WASHINGTON — The U.S. Postal Service will be joined by the American Philatelic Society (APS) to unveil four colorful stamp designs of 16 Forever stamps depicting dragons — the high-flying, fire-breathing mythological creatures that have roamed our imaginations for millennia — at the APS national summer convention and stamp show Aug. 9-12 in Columbus, OH.
“We’re very excited to bring these beautiful stamps to the 132nd annual APS convention,” said U.S. Postal Service Stamp Services Director Mary-Anne Penner. “This is one of the premier stamp shows in America and serves as an excellent platform to showcase these special stamps.”
“We’re thrilled to have USPS unveil these great stamps with us in Columbus,” said Scott English, APS executive director. “There will be something for the whole family highlighting this cool theme. No experience necessary, so we hope you join us!”
The new stamps will be issued as a pane of 16 stamps showcasing one of four designs: a green fire-breathing dragon towering over a medieval-inspired castle; a purple dragon with orange wings and sharp black armor on its back snaking around a white castle; a black dragon with green wings and green armor on its back swooping past a ship on the sea; and a wingless orange dragon weaving its way around a pagoda.
The stamps feature digital illustrations created by artist Don Clark of Invisible Creature studio. Art director Greg Breeding designed the stamps. News of the stamps can be shared using the hashtag #DragonStamps.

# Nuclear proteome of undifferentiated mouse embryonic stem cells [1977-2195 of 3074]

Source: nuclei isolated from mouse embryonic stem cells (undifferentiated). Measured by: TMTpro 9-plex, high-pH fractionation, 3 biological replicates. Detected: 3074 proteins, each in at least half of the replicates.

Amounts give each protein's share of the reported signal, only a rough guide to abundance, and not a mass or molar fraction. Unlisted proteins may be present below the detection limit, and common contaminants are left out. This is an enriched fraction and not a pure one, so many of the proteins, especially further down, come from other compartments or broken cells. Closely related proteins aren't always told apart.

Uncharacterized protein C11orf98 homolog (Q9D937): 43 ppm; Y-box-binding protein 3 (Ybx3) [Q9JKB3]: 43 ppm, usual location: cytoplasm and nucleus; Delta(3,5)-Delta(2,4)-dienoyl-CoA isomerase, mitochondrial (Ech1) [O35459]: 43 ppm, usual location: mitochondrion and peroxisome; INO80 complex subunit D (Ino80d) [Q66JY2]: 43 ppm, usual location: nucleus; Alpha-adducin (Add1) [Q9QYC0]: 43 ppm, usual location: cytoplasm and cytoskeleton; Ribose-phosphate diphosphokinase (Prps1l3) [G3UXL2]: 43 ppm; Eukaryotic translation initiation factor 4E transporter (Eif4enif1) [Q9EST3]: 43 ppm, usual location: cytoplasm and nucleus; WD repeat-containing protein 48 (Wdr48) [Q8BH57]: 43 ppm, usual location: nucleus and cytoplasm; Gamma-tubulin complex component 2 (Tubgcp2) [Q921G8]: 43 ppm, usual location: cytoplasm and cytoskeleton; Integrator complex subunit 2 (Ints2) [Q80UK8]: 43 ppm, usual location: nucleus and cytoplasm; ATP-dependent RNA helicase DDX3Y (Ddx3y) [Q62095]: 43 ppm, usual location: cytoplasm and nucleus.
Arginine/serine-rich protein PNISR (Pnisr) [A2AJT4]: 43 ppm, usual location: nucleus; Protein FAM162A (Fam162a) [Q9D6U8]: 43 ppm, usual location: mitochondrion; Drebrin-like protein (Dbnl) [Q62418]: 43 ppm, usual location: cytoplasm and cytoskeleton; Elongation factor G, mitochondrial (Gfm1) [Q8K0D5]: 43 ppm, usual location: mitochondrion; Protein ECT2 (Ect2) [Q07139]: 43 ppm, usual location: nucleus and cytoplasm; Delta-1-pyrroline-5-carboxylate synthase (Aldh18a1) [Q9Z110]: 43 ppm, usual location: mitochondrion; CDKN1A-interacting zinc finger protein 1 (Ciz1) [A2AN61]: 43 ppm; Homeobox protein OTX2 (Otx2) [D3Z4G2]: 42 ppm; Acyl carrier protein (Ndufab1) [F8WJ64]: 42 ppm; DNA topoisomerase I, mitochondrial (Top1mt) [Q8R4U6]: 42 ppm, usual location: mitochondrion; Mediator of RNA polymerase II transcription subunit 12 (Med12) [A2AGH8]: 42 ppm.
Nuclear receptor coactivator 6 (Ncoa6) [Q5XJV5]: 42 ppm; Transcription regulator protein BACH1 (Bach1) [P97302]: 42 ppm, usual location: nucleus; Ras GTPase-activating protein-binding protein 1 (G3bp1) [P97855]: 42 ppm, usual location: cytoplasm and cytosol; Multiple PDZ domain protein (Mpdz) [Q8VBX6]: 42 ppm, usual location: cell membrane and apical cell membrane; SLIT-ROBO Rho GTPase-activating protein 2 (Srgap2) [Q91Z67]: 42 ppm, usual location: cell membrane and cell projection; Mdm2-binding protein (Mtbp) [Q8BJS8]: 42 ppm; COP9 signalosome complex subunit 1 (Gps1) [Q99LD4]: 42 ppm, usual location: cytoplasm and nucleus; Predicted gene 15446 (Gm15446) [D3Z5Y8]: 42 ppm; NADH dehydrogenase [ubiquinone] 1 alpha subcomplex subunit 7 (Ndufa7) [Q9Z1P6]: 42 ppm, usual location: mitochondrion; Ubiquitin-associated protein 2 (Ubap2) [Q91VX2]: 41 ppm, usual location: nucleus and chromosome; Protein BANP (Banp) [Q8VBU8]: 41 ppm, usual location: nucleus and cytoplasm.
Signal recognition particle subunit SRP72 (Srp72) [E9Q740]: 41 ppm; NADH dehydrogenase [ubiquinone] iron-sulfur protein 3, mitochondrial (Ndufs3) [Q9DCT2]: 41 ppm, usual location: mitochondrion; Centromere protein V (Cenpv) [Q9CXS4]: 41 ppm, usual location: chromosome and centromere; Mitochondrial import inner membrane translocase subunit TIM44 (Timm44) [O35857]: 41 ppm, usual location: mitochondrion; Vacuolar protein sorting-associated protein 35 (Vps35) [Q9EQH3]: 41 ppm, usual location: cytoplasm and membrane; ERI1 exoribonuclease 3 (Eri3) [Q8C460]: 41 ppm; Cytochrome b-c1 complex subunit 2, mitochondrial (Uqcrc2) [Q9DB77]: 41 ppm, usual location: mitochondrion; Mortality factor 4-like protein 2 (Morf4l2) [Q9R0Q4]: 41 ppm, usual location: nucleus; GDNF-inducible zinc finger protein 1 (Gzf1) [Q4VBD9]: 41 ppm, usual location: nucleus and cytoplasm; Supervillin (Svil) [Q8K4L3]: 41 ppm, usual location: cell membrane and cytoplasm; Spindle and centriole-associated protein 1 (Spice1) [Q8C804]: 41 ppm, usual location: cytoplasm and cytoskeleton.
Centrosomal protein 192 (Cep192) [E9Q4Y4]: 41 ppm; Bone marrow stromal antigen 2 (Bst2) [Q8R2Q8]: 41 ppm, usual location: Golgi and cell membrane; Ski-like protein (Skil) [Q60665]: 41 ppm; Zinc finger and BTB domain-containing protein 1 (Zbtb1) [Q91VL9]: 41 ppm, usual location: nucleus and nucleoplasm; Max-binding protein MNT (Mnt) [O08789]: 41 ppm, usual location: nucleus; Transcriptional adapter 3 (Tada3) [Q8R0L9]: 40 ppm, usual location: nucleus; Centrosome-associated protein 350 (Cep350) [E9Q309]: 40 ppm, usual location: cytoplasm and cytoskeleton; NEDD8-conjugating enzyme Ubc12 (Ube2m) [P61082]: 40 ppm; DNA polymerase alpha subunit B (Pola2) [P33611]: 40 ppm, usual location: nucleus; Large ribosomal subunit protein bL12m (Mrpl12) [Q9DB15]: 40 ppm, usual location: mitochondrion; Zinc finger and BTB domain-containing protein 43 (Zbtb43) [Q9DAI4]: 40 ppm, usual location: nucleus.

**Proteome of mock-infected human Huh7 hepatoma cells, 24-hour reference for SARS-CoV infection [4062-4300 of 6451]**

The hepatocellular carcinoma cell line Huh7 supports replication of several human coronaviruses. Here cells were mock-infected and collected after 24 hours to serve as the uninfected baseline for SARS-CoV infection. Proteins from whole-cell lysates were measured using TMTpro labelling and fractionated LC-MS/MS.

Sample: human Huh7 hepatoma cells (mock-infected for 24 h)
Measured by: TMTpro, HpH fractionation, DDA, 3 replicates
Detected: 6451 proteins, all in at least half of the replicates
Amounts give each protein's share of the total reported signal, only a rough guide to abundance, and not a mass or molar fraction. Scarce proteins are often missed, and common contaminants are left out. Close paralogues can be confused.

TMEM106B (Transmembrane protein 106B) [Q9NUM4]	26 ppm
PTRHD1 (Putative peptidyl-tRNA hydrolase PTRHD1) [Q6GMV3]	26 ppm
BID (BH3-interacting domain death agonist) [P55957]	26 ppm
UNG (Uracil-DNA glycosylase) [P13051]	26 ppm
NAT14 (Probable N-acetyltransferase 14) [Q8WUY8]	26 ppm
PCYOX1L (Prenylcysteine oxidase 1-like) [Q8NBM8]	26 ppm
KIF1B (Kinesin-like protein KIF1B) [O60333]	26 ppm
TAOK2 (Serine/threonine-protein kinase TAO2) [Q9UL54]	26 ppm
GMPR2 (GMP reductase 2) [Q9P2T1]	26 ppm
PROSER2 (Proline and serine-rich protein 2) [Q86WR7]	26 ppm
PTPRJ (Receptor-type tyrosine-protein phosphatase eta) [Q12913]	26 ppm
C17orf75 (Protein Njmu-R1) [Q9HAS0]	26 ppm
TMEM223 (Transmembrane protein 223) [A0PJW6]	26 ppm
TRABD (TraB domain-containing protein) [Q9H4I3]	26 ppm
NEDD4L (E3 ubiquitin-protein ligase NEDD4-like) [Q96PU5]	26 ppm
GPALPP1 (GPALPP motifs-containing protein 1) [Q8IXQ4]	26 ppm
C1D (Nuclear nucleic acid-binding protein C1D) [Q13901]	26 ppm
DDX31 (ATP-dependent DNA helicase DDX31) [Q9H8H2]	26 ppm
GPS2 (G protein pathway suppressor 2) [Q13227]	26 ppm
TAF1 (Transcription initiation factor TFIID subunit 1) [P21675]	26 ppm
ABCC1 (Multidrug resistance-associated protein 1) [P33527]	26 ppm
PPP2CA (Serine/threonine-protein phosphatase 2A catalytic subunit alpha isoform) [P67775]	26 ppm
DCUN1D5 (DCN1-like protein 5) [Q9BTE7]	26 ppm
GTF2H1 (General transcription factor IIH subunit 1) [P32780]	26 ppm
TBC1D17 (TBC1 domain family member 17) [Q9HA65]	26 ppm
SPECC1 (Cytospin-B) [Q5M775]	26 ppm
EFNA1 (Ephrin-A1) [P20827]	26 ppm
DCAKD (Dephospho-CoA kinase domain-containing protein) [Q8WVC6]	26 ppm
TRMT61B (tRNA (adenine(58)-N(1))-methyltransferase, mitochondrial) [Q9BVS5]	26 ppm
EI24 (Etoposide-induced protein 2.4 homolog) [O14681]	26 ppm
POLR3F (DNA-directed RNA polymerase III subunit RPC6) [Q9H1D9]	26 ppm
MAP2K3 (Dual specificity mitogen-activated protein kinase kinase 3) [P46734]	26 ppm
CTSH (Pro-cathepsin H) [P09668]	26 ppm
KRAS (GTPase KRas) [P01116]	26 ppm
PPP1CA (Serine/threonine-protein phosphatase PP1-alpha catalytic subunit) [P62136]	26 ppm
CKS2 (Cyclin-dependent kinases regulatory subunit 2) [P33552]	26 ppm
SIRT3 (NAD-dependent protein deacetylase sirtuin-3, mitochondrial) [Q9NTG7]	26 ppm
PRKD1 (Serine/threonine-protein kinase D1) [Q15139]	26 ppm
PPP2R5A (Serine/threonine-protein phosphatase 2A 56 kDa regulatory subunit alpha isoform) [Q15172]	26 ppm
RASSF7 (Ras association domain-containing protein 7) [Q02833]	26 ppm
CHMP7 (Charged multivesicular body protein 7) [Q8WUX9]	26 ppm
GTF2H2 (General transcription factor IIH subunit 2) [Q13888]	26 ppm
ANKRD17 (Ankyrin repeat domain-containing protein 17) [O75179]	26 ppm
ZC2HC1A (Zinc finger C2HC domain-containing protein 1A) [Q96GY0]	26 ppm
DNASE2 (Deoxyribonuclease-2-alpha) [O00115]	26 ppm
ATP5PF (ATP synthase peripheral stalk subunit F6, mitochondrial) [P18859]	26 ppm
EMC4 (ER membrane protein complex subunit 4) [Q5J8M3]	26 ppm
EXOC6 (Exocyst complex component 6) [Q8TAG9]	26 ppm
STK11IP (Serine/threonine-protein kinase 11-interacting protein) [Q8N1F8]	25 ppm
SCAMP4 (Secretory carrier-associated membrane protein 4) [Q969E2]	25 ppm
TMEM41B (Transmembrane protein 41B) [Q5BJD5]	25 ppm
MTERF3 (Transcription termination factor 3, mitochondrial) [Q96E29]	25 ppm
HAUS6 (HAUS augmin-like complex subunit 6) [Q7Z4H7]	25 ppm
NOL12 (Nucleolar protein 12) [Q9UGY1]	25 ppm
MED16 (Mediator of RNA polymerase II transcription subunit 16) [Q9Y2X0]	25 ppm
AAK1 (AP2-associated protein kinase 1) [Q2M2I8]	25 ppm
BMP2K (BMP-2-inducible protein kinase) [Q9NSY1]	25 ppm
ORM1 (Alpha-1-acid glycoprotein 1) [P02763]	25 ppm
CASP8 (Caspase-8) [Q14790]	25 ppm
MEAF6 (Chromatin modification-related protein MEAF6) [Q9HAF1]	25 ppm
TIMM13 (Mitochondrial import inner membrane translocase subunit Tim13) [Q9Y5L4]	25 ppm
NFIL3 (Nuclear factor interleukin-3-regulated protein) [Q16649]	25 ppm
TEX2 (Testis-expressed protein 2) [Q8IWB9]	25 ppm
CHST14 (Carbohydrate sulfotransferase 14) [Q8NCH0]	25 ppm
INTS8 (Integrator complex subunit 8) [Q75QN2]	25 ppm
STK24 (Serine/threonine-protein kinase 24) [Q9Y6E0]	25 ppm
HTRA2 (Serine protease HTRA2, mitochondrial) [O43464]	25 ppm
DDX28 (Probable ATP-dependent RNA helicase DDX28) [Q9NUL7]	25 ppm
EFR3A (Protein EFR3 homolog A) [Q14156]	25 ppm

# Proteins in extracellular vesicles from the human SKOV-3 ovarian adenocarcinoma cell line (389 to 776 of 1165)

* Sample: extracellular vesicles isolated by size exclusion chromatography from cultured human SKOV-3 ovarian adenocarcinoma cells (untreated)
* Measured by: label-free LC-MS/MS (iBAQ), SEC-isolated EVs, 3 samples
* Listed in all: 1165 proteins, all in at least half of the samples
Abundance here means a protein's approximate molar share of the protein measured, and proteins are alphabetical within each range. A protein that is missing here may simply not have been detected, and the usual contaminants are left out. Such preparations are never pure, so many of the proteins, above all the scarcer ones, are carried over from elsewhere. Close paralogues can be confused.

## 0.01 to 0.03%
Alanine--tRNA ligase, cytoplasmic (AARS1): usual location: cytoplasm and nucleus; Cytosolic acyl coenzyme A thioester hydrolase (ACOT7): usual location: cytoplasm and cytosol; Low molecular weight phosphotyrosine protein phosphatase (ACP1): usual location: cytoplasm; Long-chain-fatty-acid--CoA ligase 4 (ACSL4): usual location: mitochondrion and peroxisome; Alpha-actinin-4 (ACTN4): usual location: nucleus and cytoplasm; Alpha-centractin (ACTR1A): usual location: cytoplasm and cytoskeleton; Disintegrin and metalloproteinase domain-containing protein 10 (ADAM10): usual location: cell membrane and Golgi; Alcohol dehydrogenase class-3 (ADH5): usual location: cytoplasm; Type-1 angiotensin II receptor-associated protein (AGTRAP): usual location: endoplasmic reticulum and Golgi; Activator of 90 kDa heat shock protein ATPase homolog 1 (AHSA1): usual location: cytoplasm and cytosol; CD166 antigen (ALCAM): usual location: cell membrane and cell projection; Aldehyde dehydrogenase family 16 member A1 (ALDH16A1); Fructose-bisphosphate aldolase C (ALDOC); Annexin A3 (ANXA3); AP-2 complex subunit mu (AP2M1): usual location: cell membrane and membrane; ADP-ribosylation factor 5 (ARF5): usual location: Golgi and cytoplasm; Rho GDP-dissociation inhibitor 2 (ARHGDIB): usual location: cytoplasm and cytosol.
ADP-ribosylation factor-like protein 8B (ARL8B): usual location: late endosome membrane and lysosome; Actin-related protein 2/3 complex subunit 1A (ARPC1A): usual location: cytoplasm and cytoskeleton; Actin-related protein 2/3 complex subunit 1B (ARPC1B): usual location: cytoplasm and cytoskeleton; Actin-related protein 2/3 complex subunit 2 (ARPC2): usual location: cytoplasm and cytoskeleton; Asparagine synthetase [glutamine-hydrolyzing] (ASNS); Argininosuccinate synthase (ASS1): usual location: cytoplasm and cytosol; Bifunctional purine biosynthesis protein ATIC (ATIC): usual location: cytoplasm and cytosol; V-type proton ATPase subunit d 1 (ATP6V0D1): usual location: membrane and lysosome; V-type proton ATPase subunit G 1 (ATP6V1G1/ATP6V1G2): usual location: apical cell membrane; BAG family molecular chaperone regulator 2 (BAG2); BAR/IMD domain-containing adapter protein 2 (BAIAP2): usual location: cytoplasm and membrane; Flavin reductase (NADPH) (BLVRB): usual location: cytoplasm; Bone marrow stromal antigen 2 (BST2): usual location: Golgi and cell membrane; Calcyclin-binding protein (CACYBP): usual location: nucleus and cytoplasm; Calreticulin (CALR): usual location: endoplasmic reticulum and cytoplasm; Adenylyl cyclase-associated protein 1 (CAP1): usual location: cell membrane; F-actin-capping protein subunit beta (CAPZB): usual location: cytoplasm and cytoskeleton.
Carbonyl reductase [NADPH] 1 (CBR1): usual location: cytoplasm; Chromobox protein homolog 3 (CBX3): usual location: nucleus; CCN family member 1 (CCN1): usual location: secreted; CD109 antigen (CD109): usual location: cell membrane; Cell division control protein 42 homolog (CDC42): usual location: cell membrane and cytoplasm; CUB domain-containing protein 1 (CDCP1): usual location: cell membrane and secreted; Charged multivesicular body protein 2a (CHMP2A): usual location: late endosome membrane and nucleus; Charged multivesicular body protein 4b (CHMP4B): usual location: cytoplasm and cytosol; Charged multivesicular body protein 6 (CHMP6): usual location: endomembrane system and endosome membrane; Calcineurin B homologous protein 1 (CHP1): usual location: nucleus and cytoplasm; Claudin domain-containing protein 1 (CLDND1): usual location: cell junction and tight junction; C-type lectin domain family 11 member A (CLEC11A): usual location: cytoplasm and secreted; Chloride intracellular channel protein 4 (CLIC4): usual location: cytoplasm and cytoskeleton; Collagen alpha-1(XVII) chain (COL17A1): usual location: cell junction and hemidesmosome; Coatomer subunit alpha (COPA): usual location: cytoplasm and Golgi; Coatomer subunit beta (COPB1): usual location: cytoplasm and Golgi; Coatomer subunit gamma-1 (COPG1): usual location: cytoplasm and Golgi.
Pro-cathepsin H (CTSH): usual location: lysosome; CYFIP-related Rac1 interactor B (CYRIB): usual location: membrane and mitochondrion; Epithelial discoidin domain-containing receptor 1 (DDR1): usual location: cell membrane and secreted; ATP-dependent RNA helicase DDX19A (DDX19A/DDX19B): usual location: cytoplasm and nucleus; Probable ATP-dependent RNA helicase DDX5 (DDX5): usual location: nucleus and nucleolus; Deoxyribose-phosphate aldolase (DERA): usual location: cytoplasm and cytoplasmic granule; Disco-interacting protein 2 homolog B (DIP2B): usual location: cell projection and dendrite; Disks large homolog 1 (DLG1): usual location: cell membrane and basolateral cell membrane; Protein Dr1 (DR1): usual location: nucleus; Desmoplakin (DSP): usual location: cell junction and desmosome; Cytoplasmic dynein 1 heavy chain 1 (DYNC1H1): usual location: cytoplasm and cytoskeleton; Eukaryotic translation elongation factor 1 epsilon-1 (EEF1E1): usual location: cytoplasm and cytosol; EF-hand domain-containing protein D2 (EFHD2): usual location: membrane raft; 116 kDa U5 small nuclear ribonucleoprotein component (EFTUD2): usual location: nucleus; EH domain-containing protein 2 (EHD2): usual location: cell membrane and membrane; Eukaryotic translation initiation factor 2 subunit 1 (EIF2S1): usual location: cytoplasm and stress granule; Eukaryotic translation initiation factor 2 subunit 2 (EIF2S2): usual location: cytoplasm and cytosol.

Throughout history and across the globe — from Europe to the Middle East to Asia to the Americas — people have enjoyed tales of mythological creatures. Though these legendary animals vary in shape, size and color, they’re most often described as lizard-like with four legs, sharp claws, scales, wings and spiky tails. The stamps feature four colorful dragons set against four unique backgrounds.
In the Far East, dragons are ubiquitous. The wingless orange dragon weaving its way around a pagoda is inspired by creatures found in Asian art, architecture, folk religion and ancient lore. The Chinese, in particular, have venerated the dragon for thousands of years.
European folklore inspired the dragons on two other stamps. The purple dragon with orange wings and sharp black armor on its back snakes around a white castle that evokes Camelot. The green fire-breathing dragon towers over a medieval-inspired castle. The fierce beasts have even become part of the identity of many countries.
The Postal Service receives no tax dollars for operating expenses and relies on the sale of postage, products and services to fund its operations.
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